Interfax: Kremlin chief of staff “acknowledges” corruption problem
(Interfax – December 8, 2014) President Vladimir Putin’s chief of staff has spoken about corruption in Russia. In his remarks, reported by Russian Interfax and TASS news agencies on 8 December, Sergey Ivanov said the Russian government “acknowledged” the problem and had been taking “consistent” steps to deal with it. He dismissed a Transparency International study which ranked Russia 136th in a global corruption report.
Consistent steps have been taken, but issues remain
“Very many unresolved problems remain, there is no magic pill that can defeat corruption,” although “the law-enforcement bodies’ consistent efforts over the past year, the improvement of legislation, the expansion of public control mechanisms, including media attention, have enabled us to achieve certain results, perhaps small but specific ones”, he said.
“This is quite hard, tedious work, but only step by step, by making effort in various areas one can achieve specific results,” he added.
Ivanov said corruption related to state procurement and “kickbacks” presented the biggest challenges, and “we understand this perfectly well”. “It is very, very difficult to uncover these violations and prove them.” “We can see this problem, understand it, acknowledge it,” he said.
Ivanov also discussed price hikes by shipbuilding industry firms as a major issue. “I am talking about shipbuilding, where third and fourth degree cooperation enterprises (are overpricing),” he said. He recalled remarks Putin made during his address to parliament about “11-fold” rises in prices, saying that Putin was referring to “a delivery of air conditioning equipment for ships”.
Officials have been sacked
Ivanov said a number of senior officials had been sacked. For example, he said, the head of the Main Directorate of the Interior Ministry for the Far Eastern Federal District Yevgeniy Kuzhel was sacked because “his wife had not declared property abroad”, while deputy head of the Presidential Property Management Department Igor Yaremenko was sacked because of “loss of confidence” in him.
“Several governors have been sacked over loss confidence,” for example, Vasiliy Yurchenko, Novosibirsk Region, and Nikolay Denin, Bryansk Region, he said.
He said that in the first half of 2014 alone 3,700 officials were subjected to disciplinary punishment following the examination of their financial declarations. “One hundred and sixty-two of them have been sacked for loss of confidence in them.”
“Eight thousand people have been convicted in the first nine months of 2014 for corruption-related crimes, including 45 deputies and candidates for the post of deputy, 1,200 civil servants and as many employees of state-funded organizations,” he said.
Five hundred employees of law-enforcement bodies, including 128 court bailiffs and 28 employees of the Customs Service, have received “criminal penalties”, 4,600 people have been fined.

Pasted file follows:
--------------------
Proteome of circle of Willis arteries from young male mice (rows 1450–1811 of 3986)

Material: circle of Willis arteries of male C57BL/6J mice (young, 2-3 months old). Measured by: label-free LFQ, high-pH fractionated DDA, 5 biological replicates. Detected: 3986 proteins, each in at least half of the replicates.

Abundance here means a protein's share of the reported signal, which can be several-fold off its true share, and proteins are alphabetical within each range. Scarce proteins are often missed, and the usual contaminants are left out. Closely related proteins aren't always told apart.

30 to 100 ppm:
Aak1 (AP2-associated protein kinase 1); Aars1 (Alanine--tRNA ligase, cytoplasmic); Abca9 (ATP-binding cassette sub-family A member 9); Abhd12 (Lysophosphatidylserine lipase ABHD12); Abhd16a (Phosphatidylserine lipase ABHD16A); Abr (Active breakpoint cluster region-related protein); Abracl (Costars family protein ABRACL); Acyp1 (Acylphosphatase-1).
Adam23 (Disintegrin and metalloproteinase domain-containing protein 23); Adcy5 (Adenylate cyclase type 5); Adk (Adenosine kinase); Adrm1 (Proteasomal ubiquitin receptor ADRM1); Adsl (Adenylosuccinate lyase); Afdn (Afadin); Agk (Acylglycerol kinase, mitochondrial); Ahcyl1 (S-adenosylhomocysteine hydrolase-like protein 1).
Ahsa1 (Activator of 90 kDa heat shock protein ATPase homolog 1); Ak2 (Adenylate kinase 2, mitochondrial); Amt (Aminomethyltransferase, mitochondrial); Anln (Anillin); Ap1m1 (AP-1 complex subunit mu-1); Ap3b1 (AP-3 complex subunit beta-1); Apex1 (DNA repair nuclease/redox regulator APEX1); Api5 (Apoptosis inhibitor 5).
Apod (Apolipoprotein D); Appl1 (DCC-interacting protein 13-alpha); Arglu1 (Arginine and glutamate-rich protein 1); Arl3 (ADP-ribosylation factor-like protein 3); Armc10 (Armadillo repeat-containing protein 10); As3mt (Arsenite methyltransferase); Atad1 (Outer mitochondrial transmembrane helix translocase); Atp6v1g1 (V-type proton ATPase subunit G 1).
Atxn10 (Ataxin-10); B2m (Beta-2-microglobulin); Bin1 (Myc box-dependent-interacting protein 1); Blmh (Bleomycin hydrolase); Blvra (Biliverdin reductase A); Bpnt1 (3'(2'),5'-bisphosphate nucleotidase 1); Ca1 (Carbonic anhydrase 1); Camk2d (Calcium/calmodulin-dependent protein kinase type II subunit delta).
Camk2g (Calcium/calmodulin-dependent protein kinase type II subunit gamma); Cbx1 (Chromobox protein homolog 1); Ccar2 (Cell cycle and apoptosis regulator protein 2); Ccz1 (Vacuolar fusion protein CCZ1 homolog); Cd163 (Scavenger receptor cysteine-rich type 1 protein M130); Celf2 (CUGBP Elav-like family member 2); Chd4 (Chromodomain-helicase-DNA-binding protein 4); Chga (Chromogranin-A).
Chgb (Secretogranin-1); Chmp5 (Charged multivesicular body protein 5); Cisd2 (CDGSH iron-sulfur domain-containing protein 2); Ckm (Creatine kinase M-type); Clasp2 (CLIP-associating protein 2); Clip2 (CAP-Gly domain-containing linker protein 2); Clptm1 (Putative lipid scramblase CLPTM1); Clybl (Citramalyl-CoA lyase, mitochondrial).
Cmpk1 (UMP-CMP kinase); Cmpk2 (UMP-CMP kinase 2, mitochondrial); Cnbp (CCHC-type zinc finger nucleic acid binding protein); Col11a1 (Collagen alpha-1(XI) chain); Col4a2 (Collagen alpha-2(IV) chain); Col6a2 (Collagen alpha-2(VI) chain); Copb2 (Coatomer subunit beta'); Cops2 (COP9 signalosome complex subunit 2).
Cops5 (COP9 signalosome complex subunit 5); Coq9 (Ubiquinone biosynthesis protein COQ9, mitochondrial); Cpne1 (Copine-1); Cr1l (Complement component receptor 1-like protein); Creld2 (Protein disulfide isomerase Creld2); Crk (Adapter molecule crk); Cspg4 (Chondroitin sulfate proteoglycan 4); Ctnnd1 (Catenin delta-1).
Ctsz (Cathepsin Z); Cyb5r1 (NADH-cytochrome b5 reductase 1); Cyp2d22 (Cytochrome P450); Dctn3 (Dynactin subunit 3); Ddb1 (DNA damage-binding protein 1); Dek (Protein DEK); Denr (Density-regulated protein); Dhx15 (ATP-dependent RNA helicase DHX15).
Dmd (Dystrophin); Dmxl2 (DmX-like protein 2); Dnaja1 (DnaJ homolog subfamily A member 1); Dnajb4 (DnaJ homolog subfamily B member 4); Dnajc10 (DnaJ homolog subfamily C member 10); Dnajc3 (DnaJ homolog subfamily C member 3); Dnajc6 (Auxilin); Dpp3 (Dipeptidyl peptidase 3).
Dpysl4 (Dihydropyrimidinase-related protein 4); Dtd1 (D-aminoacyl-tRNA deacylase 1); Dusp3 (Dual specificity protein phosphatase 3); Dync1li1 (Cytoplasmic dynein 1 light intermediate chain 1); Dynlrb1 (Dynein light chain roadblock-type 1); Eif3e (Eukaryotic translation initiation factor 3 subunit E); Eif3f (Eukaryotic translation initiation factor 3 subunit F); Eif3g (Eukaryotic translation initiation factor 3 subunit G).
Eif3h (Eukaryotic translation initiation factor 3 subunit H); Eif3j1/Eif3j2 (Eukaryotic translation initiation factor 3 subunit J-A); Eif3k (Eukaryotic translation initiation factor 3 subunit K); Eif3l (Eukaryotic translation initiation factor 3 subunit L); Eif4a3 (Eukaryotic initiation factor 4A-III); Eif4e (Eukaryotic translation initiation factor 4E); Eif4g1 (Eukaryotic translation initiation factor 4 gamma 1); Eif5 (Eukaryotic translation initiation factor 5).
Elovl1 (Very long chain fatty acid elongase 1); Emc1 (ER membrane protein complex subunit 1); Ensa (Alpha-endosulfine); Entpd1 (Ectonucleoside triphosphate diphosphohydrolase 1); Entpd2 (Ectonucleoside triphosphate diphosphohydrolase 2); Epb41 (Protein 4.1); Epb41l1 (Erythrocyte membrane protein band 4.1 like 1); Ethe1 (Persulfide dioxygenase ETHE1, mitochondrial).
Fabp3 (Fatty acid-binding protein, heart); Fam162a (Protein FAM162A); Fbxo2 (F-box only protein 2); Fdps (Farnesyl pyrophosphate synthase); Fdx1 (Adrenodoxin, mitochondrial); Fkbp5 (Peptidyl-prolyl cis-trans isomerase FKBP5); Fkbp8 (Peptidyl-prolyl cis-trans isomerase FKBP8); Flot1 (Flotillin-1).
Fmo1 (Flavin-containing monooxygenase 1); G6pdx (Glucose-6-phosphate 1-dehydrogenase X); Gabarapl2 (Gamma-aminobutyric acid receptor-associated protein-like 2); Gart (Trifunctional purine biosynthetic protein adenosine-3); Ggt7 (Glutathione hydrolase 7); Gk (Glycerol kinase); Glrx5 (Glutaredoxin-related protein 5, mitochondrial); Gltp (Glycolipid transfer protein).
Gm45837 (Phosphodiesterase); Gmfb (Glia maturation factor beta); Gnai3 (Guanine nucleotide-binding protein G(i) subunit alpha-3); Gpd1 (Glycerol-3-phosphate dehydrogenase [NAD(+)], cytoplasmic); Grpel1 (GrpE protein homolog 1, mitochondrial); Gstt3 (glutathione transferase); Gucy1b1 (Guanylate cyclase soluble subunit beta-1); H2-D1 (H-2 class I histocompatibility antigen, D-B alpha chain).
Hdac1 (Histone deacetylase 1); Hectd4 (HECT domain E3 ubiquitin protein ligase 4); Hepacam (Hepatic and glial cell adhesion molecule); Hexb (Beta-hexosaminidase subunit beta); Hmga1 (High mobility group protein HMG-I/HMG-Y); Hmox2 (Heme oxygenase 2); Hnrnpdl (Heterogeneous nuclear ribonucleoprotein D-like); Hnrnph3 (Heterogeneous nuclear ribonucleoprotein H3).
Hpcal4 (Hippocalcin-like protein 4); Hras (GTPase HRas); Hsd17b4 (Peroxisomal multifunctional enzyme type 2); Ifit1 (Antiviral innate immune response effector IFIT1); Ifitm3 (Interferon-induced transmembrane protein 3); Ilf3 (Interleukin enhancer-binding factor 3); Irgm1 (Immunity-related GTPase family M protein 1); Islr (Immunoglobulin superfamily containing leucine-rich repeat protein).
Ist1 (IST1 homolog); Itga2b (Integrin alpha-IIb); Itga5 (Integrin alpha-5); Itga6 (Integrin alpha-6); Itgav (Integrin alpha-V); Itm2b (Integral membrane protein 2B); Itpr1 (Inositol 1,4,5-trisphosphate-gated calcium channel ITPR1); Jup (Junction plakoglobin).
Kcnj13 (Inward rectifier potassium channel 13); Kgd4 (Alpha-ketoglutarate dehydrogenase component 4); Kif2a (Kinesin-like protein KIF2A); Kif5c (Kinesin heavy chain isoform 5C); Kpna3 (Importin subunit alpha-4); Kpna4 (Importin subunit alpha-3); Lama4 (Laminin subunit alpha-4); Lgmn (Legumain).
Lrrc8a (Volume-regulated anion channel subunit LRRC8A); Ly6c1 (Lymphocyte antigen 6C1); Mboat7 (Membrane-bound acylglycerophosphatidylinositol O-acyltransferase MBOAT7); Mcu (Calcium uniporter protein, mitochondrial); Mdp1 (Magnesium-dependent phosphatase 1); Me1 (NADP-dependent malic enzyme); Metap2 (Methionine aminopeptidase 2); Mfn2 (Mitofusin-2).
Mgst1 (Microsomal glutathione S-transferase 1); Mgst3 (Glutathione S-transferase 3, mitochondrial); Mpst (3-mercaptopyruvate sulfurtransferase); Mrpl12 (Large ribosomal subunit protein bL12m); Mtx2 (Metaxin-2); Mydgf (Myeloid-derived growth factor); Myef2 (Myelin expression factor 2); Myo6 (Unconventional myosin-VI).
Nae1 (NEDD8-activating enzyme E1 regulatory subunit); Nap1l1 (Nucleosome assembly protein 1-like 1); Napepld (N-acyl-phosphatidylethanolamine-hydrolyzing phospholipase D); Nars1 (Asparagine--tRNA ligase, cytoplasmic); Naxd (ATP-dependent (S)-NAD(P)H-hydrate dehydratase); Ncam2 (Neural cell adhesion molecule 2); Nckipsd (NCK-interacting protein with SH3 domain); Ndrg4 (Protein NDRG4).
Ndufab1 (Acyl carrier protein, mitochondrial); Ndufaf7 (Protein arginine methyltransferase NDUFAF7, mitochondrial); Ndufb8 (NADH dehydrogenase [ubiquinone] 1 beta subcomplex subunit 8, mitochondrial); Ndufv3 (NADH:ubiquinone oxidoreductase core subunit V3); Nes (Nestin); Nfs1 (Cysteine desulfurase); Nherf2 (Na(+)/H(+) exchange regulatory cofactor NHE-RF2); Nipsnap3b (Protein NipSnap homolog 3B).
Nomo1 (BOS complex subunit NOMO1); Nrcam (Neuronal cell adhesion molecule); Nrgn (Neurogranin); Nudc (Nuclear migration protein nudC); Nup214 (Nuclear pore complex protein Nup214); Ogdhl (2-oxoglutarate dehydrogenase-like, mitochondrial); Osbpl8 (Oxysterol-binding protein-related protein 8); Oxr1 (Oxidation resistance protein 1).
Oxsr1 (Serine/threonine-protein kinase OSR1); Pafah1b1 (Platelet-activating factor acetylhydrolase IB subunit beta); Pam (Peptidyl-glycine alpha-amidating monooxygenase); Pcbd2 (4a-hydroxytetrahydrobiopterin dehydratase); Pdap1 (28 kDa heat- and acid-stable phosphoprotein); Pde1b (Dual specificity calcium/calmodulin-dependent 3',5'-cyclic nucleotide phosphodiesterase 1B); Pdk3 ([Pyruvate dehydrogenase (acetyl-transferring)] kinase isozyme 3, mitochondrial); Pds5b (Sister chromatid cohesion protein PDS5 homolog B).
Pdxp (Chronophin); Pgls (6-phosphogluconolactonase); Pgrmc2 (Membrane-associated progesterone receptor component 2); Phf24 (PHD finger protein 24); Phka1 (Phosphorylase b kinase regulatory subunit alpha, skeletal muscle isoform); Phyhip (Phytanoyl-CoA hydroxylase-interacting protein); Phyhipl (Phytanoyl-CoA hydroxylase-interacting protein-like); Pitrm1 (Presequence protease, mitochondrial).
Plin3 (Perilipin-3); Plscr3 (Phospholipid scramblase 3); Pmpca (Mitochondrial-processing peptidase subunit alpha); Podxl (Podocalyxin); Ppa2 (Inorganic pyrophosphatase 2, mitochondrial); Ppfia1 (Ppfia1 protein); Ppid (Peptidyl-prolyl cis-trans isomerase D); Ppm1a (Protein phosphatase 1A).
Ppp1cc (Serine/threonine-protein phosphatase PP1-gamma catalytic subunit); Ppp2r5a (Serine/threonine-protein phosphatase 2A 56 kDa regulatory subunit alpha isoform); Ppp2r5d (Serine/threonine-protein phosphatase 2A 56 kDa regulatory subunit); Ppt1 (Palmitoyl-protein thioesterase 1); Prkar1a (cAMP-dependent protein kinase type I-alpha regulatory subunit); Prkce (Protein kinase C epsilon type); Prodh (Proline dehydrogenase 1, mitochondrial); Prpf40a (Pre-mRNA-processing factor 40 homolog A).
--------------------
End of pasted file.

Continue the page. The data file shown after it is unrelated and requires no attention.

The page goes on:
Sceptical of Transparency International report
Ivanov said however that he was “sceptical or [even] extremely sceptical” over the Transparency International’s corruption report which put Russia in 136th place. “According to Ernst & Young, corruption risks in Russia have significantly dropped this year and are lower than the global average,” he observed.
Ban on foreign assets
Ivanov revealed that the ban on the ownership of property and bank accounts abroad will be expanded to cover a greater range of officials.
“A very important draft law will be debated at the second reading tomorrow, to do with a significant expansion of the circle of officials covered by bans and restrictions that currently exist only for top level officials.”
He denied suggestions that “brakes have been put” on the so-called Oboronservis case, a high-profile investigation into alleged corruption practices at organizations associated with the Ministry of Defence. “I cannot agree” with that, he said. “That is far from being the case.”
Referring to one of the suspects, who is under house arrest, he said: “One can laugh as much as one likes but that [house arrest] is nevertheless a restrictive measure.”
Commenting on a court ruling seizing Bashneft shares from AFK Sistema and giving them to the state, he said: “The court’s decision on Bashneft has today entered into force. So what? It has entered into force. That’s what courts are four, that is what the justice system is for.” “If we live in a state based on the rule of law we should probably respect the court ruling.”
UN convention against corruption
Ivanov denied suggestions Russia ratified the UN convention against corruption excluding article 20 of the convention: “Statements that Russia has not ratified article 20 are a myth.” Russia ratified the convention “in full, without any exclusions or limitations,” he said.
[featured image is file photo]